Have you ever been in a situation where you were treated wrong for no apparent reason. For example on your job–you were overlooked for a promotion, not because you were not qualified, but someone in their mind decided they did not want you to succeed or to advance and now they spend all their time devising plans to keep you down. Your failure has become their number one goal of every day.
Although they are working against you, you continue to hold on to the dream that you will be successful. You continue to give 100% plus of yourself to your job; you continue to persevere in spite of the blockers–all because you had a dream of your end before the beginning of your career. The crazy thing about the dream is, not only did you see others of every race and nationality that will succeed along side you but you even saw the one who is now trying to block you as a part of the success story.
So what is my point in the above scenario?–What was the dream about anyway? The dream was about you succeeding as well as others. The dream was about a win-win end result for you and those tied to you. The dream was about a diverse team. What a dream, what a dream, what a mighty sweet dream. A dream can be so inspiring that it plays a big part in motivating you to begin working toward your end.
Now comes the facts…what facts? The fact that achieving your dream will not be easy; the fact that there will be blockers; the fact that there will be tears getting there; the fact that none of these facts were in the dream. Which brings me to the dreamer, the late Dr. Martin Luther King, Jr, whom many across this nation will celebrate on Monday, January 17, 2011. So I ask the question, “What Was the Dream About Anyway?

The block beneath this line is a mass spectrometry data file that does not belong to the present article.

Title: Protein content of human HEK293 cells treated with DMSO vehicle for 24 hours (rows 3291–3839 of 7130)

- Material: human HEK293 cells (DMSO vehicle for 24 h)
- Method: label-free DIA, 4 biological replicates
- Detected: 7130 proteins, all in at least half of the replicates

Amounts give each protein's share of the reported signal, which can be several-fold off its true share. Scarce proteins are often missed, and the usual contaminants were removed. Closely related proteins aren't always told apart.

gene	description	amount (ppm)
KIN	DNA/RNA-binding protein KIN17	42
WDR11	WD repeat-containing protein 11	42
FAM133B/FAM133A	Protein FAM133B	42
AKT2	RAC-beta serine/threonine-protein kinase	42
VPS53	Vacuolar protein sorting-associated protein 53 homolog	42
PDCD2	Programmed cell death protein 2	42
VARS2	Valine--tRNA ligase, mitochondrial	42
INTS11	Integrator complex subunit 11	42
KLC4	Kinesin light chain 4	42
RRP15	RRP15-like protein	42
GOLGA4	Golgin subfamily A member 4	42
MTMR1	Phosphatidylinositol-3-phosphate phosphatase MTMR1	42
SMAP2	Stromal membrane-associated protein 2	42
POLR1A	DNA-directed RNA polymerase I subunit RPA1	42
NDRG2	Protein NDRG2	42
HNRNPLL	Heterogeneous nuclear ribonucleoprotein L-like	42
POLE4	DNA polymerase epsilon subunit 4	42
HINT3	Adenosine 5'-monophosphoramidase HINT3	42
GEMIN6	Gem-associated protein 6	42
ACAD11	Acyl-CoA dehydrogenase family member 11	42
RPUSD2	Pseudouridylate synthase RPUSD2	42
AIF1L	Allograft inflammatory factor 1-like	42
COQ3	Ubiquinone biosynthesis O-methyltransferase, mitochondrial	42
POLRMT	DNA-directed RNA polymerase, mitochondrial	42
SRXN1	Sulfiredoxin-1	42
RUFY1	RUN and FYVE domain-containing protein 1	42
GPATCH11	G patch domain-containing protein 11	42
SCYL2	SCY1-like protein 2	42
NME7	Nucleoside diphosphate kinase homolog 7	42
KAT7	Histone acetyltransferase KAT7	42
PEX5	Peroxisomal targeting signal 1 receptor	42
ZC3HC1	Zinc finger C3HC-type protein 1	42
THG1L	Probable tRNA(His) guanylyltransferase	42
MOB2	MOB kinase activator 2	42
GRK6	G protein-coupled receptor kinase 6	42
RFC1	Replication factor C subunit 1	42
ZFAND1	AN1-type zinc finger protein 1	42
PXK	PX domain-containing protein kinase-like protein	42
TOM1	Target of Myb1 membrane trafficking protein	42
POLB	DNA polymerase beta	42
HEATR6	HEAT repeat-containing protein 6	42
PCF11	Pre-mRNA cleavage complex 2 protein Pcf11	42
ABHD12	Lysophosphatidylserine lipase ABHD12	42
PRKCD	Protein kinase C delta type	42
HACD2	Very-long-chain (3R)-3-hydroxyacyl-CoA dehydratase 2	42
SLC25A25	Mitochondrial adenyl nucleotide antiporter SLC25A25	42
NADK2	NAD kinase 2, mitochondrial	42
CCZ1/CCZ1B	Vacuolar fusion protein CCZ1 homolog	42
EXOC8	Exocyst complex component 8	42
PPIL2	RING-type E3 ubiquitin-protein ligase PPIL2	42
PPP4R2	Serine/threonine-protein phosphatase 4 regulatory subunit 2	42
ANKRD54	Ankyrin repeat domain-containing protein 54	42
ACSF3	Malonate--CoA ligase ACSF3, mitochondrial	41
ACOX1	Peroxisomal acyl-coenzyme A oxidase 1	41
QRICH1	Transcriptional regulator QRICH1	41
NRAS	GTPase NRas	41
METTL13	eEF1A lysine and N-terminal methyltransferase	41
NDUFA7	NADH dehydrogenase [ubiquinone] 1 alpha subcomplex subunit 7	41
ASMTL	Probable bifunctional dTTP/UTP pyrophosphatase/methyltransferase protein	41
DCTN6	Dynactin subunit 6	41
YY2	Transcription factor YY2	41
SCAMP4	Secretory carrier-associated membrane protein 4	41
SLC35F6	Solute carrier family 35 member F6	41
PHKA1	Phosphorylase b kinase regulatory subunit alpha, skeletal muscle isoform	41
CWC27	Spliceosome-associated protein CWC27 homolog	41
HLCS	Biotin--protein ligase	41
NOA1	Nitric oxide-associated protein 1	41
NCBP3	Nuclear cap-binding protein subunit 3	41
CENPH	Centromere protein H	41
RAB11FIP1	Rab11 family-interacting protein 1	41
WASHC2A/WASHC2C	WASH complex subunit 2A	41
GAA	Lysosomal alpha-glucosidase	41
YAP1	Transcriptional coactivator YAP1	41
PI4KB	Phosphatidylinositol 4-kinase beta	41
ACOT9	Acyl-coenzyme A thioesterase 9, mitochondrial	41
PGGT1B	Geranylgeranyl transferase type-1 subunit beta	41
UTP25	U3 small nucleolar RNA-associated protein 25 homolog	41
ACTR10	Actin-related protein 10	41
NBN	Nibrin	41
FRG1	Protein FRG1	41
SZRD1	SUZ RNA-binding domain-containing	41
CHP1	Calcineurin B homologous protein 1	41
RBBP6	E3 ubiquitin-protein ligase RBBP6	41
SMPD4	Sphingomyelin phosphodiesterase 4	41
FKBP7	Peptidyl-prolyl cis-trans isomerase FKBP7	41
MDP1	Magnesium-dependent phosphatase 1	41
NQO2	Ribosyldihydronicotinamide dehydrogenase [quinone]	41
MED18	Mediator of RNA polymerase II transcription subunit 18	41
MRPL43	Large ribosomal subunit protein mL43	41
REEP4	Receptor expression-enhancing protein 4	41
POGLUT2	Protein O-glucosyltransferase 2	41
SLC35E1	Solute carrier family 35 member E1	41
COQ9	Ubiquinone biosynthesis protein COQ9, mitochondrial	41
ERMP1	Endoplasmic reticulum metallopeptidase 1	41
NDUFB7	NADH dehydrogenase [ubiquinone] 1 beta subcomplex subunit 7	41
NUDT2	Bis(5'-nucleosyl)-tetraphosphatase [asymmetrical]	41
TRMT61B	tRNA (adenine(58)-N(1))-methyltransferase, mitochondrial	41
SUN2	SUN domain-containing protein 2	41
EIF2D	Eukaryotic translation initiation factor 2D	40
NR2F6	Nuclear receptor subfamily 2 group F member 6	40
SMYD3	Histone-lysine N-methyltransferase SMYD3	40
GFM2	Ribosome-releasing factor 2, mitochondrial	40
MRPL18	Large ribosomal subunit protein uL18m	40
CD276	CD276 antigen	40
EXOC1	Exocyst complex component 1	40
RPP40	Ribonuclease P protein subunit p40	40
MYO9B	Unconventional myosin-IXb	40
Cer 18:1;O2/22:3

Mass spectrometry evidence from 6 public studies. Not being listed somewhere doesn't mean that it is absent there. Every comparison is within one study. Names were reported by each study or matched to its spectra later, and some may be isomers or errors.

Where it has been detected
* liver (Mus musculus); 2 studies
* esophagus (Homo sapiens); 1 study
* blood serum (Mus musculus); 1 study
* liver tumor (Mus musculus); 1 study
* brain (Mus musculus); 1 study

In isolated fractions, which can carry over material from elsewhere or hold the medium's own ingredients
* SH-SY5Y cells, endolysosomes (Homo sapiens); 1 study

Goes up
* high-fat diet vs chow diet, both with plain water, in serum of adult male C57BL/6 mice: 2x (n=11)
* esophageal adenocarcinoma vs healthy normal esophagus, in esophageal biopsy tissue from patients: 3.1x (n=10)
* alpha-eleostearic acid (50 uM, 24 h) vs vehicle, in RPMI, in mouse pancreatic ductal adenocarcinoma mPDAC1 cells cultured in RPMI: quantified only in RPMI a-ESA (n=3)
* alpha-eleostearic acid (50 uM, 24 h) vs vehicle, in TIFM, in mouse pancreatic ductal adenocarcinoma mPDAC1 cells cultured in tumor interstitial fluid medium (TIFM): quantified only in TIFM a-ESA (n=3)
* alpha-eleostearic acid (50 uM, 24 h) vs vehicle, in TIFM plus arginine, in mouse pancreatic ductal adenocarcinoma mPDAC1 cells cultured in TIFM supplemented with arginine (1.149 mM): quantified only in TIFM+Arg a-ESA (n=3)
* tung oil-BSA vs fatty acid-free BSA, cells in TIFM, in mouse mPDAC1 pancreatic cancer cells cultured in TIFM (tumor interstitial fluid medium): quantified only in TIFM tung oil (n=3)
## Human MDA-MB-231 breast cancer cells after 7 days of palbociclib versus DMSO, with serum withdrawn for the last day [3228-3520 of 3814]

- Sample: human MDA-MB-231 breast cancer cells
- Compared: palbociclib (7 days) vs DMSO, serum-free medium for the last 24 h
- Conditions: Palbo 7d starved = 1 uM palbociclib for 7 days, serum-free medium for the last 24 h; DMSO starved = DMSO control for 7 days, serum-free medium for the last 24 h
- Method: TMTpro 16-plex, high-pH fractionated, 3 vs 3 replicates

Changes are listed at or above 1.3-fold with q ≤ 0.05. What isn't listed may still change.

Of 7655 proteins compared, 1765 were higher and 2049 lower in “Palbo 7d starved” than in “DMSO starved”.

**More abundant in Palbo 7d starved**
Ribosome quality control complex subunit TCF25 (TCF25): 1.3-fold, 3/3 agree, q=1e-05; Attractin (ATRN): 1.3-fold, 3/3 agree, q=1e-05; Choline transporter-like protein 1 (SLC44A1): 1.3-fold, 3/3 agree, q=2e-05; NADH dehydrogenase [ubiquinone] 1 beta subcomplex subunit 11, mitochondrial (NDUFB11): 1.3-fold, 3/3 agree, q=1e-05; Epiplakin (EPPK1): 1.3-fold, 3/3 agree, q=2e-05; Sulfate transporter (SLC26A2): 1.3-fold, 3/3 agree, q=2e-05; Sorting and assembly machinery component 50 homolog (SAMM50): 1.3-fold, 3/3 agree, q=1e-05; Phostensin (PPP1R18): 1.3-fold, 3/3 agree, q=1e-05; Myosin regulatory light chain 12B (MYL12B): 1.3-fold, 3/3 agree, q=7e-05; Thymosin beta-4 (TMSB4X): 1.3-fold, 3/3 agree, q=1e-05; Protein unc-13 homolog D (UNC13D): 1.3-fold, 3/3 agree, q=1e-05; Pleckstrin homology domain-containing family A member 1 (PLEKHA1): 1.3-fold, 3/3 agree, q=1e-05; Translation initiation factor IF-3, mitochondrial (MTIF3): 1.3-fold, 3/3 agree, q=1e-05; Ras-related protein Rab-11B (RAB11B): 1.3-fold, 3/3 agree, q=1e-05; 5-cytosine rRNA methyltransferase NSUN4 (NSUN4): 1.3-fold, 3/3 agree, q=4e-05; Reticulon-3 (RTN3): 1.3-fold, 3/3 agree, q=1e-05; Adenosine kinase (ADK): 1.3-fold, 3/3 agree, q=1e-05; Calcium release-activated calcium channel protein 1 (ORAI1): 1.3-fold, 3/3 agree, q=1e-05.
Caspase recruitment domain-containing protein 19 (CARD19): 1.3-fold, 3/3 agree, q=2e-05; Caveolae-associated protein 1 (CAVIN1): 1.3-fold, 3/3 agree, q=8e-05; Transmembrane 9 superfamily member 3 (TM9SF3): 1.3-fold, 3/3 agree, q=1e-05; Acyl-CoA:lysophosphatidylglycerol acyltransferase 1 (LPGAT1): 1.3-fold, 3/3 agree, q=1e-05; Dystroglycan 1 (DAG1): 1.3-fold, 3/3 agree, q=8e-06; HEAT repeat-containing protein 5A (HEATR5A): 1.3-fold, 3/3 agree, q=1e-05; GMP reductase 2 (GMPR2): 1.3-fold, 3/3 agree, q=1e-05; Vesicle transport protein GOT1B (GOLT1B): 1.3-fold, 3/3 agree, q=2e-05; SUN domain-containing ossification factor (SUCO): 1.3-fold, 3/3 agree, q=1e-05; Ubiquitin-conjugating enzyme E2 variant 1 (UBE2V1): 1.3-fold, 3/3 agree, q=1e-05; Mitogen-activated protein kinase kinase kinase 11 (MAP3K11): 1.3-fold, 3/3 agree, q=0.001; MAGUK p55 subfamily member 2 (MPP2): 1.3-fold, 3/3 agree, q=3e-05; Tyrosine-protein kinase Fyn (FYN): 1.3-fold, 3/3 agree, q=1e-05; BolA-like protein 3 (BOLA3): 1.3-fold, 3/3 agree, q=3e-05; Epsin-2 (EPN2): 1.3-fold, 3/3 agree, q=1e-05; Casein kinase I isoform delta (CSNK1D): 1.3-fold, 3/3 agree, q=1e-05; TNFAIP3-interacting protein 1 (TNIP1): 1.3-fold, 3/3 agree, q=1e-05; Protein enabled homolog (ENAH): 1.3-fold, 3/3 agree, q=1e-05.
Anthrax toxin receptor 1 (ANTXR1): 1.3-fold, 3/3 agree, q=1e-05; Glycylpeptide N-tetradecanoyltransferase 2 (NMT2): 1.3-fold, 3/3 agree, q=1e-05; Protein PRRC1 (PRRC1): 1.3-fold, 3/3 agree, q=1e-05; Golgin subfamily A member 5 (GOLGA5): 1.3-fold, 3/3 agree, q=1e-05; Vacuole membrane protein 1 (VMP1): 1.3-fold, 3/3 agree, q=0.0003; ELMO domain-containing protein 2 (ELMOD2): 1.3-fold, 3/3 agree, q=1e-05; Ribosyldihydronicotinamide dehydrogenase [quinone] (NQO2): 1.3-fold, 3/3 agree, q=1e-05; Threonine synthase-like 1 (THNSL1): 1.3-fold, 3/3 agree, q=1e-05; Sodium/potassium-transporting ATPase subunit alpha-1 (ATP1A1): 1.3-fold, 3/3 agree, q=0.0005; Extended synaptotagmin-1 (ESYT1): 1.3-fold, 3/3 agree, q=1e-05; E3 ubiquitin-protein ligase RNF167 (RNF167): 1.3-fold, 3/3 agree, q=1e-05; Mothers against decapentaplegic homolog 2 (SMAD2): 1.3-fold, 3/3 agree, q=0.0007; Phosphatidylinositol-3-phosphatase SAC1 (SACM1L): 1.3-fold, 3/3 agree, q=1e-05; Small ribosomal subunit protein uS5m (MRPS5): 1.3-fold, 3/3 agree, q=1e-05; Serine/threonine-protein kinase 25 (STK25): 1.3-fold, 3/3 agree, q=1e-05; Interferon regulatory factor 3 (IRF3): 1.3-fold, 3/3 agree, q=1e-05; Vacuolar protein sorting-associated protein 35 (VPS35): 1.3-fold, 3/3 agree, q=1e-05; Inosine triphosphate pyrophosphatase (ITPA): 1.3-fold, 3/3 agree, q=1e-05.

After reading and listening to the “I Have a Dream Speech” year after year, I have come to a better understanding of the dream Dr. Martin Luther King, Jr. spoke about. In his speech, he states the facts of that day, but those facts were not a part of the dream–they were a part of the speech. The facts stated in the speech was about the injustices of the Black race. The dream itself was about unity of all races and equality and freedom for ALL! The dream was about success; the dream was about a win-win end result for all; the dream was about diversity. What a dream, what a dream, what a mighty sweet dream.
Yes, we still have some obstacles to overcome but we must overcome them with good, not evil; yes, there are still more facts to face but, we must persevere by doing the right thing and hold on to the dream.
Dr. King was very proactive in adding to his speech a message directed at, in his words, ‘my people'”:
“But there is something that I must say to my people, who stand on the warm threshold which leads into the palace of justice: In the process of gaining our rightful place, we must not be guilty of wrongful deeds. Let us not seek to satisfy our thirst for freedom by drinking from the cup of bitterness and hatred. We must forever conduct our struggle on the high plane of dignity and discipline. We must not allow our creative protest to degenerate into physical violence. Again and again, we must rise to the majestic heights of meeting physical force with soul force.”
When we celebrate Dr. Martin Luther King, Jr. on Monday, let’s remember to celebrate the dream. Let’s remember what the dream was about: UNITY, EQUALITY AND FREEDOM FOR ALL!